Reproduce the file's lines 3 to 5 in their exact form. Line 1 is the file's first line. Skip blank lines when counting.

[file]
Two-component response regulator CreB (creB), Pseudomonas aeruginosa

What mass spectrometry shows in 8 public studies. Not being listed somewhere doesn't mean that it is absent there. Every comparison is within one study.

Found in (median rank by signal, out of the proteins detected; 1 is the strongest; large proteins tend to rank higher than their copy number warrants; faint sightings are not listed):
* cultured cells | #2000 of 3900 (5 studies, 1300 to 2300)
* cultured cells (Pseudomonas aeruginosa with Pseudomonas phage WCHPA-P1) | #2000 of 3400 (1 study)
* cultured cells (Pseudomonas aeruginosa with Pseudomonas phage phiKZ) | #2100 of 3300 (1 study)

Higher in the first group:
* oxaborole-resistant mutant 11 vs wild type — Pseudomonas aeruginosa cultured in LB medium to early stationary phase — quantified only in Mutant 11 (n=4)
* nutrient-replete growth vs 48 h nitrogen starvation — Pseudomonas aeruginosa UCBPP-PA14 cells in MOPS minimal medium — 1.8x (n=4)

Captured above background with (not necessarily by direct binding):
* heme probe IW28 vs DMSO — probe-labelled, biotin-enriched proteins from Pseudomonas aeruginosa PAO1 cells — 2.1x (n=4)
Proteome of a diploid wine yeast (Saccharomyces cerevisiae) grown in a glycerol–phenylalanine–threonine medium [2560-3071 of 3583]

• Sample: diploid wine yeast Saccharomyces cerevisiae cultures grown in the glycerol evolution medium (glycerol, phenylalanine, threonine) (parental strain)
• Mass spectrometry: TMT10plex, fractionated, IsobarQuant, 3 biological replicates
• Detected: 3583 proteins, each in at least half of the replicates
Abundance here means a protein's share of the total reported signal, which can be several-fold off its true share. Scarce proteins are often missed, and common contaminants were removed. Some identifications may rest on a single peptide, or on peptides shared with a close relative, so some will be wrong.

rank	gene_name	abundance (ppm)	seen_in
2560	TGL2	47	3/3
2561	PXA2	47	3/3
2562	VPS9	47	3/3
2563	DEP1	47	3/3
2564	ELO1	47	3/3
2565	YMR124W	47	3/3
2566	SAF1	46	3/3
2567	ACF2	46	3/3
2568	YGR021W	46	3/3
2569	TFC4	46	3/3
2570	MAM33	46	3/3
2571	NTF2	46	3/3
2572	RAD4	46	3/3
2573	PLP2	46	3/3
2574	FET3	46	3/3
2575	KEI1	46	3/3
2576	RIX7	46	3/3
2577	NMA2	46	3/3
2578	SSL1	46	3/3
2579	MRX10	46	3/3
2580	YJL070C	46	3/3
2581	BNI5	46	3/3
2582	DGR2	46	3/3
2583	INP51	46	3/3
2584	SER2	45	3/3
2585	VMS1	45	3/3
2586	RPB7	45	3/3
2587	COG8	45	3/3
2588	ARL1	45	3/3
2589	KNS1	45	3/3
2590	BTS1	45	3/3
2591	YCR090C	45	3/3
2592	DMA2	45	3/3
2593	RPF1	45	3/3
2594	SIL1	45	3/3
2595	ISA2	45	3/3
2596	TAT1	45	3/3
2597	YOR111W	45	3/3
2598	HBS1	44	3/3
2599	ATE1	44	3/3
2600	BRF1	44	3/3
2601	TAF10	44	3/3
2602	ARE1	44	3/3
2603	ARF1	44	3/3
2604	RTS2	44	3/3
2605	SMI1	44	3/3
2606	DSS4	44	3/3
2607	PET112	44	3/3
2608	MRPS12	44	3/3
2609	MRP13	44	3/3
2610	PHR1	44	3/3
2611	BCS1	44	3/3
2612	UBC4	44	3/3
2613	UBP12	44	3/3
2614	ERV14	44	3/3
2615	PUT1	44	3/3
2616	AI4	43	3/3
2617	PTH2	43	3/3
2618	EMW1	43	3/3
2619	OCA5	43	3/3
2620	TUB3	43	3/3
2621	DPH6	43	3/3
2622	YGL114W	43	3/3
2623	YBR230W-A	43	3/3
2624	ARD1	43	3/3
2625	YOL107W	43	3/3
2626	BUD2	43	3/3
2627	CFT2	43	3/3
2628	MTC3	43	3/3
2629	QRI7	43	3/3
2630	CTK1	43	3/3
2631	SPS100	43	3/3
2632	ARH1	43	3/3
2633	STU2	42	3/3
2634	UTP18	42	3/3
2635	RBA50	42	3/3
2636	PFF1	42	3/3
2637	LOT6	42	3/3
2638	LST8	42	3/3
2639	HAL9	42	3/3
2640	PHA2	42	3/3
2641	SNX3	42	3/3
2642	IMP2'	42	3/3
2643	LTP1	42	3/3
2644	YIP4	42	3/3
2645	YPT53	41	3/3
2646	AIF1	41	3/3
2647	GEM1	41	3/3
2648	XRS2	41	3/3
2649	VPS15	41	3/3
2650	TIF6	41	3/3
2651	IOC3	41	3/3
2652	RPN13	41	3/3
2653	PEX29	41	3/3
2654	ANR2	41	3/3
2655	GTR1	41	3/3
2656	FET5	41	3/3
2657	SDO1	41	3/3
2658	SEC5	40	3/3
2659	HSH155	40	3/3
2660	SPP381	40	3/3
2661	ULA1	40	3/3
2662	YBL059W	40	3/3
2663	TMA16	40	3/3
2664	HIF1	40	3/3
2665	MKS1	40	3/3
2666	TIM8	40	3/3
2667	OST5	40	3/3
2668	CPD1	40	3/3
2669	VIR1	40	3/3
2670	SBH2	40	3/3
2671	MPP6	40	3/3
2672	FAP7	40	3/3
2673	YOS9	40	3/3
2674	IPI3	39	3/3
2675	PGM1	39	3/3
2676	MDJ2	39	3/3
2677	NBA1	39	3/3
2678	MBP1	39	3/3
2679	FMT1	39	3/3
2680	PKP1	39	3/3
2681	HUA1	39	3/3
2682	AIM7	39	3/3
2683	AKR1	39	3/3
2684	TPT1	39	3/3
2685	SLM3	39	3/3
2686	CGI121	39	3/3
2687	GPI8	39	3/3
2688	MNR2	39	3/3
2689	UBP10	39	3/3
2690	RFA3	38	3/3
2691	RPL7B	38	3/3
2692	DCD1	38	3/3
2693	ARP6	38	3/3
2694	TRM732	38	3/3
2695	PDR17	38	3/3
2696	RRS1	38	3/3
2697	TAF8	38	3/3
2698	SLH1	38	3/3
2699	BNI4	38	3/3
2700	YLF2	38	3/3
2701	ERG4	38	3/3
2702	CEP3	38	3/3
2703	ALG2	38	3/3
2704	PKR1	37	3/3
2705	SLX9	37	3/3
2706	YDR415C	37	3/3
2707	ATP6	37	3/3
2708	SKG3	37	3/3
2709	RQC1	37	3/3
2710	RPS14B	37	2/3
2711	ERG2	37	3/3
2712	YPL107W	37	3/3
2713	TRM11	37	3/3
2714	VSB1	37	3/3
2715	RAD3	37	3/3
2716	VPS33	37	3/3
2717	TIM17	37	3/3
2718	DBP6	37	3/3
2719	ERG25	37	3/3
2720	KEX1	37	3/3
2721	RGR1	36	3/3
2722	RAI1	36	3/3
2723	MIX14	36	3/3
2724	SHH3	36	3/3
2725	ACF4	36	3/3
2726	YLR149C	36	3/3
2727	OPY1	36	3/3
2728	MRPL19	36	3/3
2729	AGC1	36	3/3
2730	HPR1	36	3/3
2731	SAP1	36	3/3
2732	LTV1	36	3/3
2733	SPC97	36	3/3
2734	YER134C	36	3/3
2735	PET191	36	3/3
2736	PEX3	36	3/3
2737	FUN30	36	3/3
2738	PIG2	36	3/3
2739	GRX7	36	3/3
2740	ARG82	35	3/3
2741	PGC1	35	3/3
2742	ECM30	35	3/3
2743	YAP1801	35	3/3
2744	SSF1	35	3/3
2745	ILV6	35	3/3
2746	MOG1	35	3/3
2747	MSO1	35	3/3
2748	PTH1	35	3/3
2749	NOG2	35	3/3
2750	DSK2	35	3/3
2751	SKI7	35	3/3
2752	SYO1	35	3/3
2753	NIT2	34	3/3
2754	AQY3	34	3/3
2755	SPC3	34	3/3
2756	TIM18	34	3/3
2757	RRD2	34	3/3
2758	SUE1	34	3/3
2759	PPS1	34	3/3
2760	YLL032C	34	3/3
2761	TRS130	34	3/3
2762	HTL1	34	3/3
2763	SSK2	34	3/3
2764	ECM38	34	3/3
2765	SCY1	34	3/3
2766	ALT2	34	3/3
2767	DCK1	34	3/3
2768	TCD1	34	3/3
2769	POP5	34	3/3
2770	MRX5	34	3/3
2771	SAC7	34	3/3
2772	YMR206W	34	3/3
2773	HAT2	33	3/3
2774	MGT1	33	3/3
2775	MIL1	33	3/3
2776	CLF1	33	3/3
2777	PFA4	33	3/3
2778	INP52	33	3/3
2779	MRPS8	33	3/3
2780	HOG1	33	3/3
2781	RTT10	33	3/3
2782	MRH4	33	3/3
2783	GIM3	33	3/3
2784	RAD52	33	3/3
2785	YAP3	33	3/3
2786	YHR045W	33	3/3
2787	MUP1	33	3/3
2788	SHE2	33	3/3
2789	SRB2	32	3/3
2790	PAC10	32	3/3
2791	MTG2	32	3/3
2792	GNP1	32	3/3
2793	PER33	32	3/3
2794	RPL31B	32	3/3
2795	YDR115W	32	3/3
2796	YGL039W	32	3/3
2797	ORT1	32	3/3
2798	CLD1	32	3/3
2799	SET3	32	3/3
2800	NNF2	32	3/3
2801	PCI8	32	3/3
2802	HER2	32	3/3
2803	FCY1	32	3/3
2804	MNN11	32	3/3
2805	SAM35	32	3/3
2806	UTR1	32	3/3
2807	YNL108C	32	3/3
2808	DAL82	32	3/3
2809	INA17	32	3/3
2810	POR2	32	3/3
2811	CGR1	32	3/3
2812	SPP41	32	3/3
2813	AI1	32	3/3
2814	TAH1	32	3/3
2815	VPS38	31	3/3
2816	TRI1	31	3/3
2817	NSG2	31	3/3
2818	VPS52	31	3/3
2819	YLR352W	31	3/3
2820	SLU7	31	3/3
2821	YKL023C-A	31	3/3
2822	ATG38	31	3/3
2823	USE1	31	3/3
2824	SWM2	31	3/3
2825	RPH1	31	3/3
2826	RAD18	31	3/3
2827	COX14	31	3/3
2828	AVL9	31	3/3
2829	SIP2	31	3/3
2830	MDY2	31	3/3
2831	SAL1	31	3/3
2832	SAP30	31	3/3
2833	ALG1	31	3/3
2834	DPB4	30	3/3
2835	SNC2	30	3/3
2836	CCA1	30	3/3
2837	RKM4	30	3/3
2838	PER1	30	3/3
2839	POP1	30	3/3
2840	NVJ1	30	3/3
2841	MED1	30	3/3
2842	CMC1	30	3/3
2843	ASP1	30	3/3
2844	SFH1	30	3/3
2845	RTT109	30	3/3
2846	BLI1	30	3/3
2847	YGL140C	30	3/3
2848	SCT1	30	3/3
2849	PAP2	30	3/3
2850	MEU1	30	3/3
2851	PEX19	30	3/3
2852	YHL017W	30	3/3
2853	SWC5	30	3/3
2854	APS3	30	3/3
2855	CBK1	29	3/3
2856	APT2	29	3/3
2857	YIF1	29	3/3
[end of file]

Found in (median rank by signal, out of the proteins detected; 1 is the strongest; large proteins tend to rank higher than their copy number warrants; faint sightings are not listed):
* cultured cells | #2000 of 3900 (5 studies, 1300 to 2300)
* cultured cells (Pseudomonas aeruginosa with Pseudomonas phage WCHPA-P1) | #2000 of 3400 (1 study)